The route to Tiburon from the restaurant Polkers: about 17 miles

The ride was pretty easy for the most part, although it took me a little to get used to the constant cycling (I’m used to stoplights and the like). Honestly, the biggest incline we took was getting to Golden Gate Bridge (aside from an unnecessary detour – fuck that road sign that veered us off the main road in the North Bay!). Riding over the Golden Gate Bridge was most enjoyable, and packed full of people (many of them tourists who obviously rented their bikes, but whatever).

I don't think you can take a bad picture of this bridge


The above picture was actually taken on the boat ride home a few hours later, but you get the point.

Once over the bridge, we pulled over for a quick beer in Sausalito, and then casually rode through the rest of the town. I especially enjoyed the houseboats – although I don’t think I’d want to live on one. This part of the ride was especially scenic.

I like the four layers in this picture

And we found a public stretch of “beach” that was just too cool not to take a group picture at!

This would be a much cooler picture if it wasn't taken from a rock

After realizing the North Bay was actually pretty nice, we settled in for some real riding. After passing through Sausalito and the outskirts of Marin City (at some point stopping to get some free tea from the Sausalito Art Fair), it was pretty much straight riding until the end. It was nice, but somewhat empty or industrialized, at least until we got around the bend before Tiburon:

Good reference point, that Sutre Tower

By this point, we were thirsty and starving, so after meeting up in Tiburon we grabbed some food and some weak Tanqueray and Tonics from Sam’s Anchor Cafe (we ended up getting an extra shot apiece). Unsatisfied, then we grabbed chips and more beer from another place in the Ferry mall (where I saw plenty of those rented bikes NOT locked up at all…tourists), and hopped on the Ferry back. The ride was $10, which was a little steep, but the ride was gorgeous and they served beer, so I guess I can’t complain. I snapped the above photo of the Golden Gate bridge, and a few others. Josh grabbed this one of me:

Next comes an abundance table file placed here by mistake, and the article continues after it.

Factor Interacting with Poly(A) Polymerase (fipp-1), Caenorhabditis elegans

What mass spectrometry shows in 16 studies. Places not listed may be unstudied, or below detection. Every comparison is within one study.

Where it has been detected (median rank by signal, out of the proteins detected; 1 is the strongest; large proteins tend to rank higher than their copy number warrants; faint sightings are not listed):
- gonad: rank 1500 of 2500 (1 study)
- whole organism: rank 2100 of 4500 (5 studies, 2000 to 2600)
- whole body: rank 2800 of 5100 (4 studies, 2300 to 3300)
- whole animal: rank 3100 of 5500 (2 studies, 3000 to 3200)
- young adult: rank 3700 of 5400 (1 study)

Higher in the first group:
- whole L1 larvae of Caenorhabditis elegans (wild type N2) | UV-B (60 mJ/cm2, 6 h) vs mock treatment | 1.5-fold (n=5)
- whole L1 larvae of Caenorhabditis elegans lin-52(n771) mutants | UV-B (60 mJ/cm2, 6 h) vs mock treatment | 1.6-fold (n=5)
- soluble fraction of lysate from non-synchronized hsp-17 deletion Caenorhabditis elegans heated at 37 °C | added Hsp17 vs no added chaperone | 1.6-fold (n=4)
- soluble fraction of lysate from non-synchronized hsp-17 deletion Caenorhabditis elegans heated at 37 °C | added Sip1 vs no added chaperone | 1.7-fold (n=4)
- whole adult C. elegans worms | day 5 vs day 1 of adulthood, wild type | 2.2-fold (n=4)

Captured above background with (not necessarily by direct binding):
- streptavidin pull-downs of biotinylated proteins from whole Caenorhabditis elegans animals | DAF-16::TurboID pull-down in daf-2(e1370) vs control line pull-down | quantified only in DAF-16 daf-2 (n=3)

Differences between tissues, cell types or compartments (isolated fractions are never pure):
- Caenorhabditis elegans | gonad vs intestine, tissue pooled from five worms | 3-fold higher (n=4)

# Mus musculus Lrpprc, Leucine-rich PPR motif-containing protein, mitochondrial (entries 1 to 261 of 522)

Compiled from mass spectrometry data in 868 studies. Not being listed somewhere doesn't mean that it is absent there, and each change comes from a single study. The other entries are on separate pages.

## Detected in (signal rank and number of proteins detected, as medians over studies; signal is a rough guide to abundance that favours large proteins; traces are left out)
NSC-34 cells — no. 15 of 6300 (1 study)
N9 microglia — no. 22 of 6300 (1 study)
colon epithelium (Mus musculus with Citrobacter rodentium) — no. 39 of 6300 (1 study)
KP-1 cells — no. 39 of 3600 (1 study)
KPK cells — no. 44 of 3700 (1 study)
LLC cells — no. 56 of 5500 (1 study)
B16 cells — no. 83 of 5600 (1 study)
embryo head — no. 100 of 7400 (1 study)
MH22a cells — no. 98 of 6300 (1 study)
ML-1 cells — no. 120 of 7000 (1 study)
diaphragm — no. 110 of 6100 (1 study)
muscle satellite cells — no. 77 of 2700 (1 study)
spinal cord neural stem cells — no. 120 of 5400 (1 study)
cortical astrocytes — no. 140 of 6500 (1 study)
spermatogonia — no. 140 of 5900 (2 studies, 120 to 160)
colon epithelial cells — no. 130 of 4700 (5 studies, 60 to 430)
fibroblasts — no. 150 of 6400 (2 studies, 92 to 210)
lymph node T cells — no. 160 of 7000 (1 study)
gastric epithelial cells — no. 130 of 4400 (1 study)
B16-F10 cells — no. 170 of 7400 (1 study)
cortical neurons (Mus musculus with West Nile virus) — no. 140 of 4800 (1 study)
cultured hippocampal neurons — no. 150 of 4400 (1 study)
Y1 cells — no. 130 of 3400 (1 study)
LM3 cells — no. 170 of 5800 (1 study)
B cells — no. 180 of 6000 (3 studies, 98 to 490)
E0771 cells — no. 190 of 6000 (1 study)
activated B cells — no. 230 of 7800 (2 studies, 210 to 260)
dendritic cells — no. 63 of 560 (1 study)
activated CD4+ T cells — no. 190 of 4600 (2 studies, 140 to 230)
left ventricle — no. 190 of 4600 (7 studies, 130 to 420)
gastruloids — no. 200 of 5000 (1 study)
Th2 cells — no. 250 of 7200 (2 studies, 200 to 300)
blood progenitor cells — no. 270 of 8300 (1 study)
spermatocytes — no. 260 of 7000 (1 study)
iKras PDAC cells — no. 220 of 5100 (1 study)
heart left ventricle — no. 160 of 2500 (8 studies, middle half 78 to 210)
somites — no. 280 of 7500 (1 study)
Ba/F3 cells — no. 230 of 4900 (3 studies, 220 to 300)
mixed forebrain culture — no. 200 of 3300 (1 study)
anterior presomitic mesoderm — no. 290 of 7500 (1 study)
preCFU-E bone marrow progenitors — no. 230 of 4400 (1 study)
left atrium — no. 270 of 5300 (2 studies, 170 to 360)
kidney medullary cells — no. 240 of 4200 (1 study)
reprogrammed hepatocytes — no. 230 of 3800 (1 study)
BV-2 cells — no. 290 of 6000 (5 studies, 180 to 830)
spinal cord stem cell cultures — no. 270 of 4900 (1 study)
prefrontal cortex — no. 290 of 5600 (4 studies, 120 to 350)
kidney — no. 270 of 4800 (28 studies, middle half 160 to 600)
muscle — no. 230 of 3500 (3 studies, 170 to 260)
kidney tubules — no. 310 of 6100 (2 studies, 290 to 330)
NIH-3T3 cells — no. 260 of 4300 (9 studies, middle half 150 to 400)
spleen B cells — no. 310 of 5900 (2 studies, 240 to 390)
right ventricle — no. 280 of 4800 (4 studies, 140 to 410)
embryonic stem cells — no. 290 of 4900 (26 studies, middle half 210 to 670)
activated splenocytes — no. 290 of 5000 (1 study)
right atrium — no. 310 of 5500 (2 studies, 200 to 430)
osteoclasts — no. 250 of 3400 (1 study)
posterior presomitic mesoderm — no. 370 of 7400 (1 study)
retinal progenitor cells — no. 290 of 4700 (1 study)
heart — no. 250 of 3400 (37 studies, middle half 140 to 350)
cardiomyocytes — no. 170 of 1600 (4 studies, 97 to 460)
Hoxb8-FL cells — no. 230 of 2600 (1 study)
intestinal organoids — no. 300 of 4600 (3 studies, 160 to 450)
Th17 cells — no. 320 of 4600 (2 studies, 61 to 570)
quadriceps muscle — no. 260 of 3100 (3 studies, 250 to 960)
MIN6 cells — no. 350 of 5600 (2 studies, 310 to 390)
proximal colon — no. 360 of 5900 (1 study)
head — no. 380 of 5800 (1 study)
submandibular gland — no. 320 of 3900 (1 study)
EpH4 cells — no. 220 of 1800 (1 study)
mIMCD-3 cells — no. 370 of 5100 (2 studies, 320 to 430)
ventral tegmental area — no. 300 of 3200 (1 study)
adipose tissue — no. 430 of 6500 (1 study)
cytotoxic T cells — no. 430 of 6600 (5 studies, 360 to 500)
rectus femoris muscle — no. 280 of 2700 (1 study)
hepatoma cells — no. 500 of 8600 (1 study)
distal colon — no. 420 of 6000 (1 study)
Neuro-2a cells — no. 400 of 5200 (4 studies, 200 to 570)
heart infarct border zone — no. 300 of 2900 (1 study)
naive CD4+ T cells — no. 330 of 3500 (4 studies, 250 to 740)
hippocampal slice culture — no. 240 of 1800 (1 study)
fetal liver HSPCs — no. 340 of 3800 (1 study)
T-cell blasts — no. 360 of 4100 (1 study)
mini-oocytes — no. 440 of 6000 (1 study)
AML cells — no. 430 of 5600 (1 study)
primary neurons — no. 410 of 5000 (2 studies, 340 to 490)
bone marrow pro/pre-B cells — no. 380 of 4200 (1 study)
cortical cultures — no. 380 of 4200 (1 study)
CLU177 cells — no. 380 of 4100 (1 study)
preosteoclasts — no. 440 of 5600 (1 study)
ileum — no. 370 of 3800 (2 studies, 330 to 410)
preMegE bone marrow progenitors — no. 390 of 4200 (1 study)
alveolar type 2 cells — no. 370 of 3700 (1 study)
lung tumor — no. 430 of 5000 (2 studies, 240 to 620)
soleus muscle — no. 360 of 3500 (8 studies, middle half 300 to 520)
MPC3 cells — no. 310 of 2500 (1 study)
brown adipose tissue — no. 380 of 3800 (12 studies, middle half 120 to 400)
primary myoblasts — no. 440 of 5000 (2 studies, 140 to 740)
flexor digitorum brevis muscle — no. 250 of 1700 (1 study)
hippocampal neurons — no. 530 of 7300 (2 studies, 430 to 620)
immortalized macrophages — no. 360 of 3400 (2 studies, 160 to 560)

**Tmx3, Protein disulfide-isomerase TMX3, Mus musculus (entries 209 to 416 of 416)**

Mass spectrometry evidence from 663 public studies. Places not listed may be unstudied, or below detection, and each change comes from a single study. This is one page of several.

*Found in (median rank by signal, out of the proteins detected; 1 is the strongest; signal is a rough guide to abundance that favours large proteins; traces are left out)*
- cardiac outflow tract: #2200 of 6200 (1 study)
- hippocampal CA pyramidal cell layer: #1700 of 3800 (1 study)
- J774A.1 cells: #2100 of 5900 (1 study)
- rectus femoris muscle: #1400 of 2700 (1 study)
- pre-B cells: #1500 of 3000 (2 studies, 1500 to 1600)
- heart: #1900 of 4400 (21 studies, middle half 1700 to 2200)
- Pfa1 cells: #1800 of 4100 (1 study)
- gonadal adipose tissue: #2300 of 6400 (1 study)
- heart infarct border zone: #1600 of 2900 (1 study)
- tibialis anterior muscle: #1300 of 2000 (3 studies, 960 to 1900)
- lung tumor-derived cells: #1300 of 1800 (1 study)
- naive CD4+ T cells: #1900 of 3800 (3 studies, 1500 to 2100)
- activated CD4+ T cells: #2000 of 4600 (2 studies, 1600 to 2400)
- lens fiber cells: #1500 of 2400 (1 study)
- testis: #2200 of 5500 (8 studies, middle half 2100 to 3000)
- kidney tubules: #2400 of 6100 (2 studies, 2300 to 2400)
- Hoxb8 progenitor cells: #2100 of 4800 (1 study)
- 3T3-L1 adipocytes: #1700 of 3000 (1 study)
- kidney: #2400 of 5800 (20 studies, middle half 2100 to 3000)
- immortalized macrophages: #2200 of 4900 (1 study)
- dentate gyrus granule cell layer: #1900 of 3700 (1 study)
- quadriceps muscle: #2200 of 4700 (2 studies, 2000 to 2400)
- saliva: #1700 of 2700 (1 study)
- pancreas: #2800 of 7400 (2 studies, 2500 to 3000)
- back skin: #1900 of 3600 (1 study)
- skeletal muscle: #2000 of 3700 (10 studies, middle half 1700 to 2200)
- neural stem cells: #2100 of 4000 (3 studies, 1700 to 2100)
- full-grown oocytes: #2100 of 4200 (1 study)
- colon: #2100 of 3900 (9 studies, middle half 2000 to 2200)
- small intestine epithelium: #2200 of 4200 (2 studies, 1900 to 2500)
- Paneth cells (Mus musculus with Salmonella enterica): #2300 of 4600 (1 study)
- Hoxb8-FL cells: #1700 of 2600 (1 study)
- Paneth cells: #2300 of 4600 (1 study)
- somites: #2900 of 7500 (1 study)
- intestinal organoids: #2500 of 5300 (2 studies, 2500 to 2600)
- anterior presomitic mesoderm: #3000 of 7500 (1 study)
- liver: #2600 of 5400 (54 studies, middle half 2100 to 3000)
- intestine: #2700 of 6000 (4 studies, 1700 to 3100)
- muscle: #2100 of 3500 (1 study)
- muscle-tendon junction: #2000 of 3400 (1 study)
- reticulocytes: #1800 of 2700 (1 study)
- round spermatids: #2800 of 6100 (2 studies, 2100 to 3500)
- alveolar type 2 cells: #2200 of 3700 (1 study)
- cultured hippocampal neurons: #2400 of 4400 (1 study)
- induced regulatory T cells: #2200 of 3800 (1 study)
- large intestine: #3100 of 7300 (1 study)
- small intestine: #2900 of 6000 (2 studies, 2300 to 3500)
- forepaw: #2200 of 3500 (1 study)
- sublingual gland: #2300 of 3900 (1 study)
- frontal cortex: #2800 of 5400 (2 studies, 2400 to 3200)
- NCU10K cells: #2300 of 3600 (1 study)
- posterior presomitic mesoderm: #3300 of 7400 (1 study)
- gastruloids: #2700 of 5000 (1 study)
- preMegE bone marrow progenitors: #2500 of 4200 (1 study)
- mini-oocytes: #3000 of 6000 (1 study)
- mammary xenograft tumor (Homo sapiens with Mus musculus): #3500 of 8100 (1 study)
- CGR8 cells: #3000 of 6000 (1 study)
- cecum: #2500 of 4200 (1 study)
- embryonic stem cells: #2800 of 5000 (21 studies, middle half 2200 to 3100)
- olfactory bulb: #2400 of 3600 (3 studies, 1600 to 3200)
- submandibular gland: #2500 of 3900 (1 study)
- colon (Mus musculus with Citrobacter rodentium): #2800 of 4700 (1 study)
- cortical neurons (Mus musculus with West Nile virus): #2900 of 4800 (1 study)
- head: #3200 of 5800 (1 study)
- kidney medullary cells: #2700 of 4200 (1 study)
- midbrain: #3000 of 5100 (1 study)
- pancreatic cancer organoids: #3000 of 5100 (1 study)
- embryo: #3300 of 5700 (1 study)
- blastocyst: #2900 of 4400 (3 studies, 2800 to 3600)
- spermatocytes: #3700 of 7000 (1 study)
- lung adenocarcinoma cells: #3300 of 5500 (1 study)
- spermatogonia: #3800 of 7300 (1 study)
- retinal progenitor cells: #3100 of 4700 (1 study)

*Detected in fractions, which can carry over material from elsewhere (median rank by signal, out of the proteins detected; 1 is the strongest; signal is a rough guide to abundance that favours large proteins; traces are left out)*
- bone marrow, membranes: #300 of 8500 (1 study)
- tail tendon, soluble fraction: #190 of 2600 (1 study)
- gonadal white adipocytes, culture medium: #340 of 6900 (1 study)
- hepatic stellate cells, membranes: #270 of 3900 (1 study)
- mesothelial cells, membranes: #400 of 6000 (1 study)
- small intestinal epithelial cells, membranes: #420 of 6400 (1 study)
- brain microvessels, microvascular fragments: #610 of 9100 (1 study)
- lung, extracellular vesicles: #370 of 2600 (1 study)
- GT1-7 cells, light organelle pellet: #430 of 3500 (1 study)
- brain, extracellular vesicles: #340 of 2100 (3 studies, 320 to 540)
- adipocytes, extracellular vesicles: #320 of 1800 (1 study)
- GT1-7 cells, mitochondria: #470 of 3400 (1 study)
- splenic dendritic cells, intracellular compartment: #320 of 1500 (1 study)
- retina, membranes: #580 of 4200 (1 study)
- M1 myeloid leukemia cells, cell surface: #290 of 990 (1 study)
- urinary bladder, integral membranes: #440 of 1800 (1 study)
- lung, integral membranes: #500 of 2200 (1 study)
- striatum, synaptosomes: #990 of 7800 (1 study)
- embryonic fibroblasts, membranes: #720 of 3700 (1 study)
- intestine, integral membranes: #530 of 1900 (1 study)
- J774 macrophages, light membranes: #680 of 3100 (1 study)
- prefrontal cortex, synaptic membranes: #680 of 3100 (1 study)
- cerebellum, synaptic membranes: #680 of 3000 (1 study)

Lovely day for a boat trip, eh?

After that, it was just a quick ride home on familiar territory through the embarcadero.

By the end of the trip, spirits were high!

Josh and I lost each other at the end, but in both cases I think our heads hurt more then our legs the morning after….

The End.

Last stop on the turning 30 train….
March 14th, 2010

Yes, March 13th marks another year gone by for yours truly here. In case you weren’t aware, I was born on a Friday the 13th, at 13:13 Military Time. 13 was my father’s lucky number, so he was ecstatic. I have to say I really appreciate having such a close connection to such an excellent number. It also helped seal the deal when I going think13 back in December of 2007, just a month after moving out here.

But today is not about 13 (exactly), today is about 29! The last stop before the big three – oh, I am looking forward to rocking this year hard. With the (eventuall) launch of this website, and the SEVERE BASS band being on the verge of being formed, this is promising to be quite the important year for “taking that next step”.

I sort of thought that 2009 was going to be the year myself and all my friends took over the world – I’m pretty sure that 2009 was just some bullshit we all needed to get through to actualize our dreams. And what better time then?

How ya doing 29? I think we’re ready to party now.
29

  • Tha OBAR!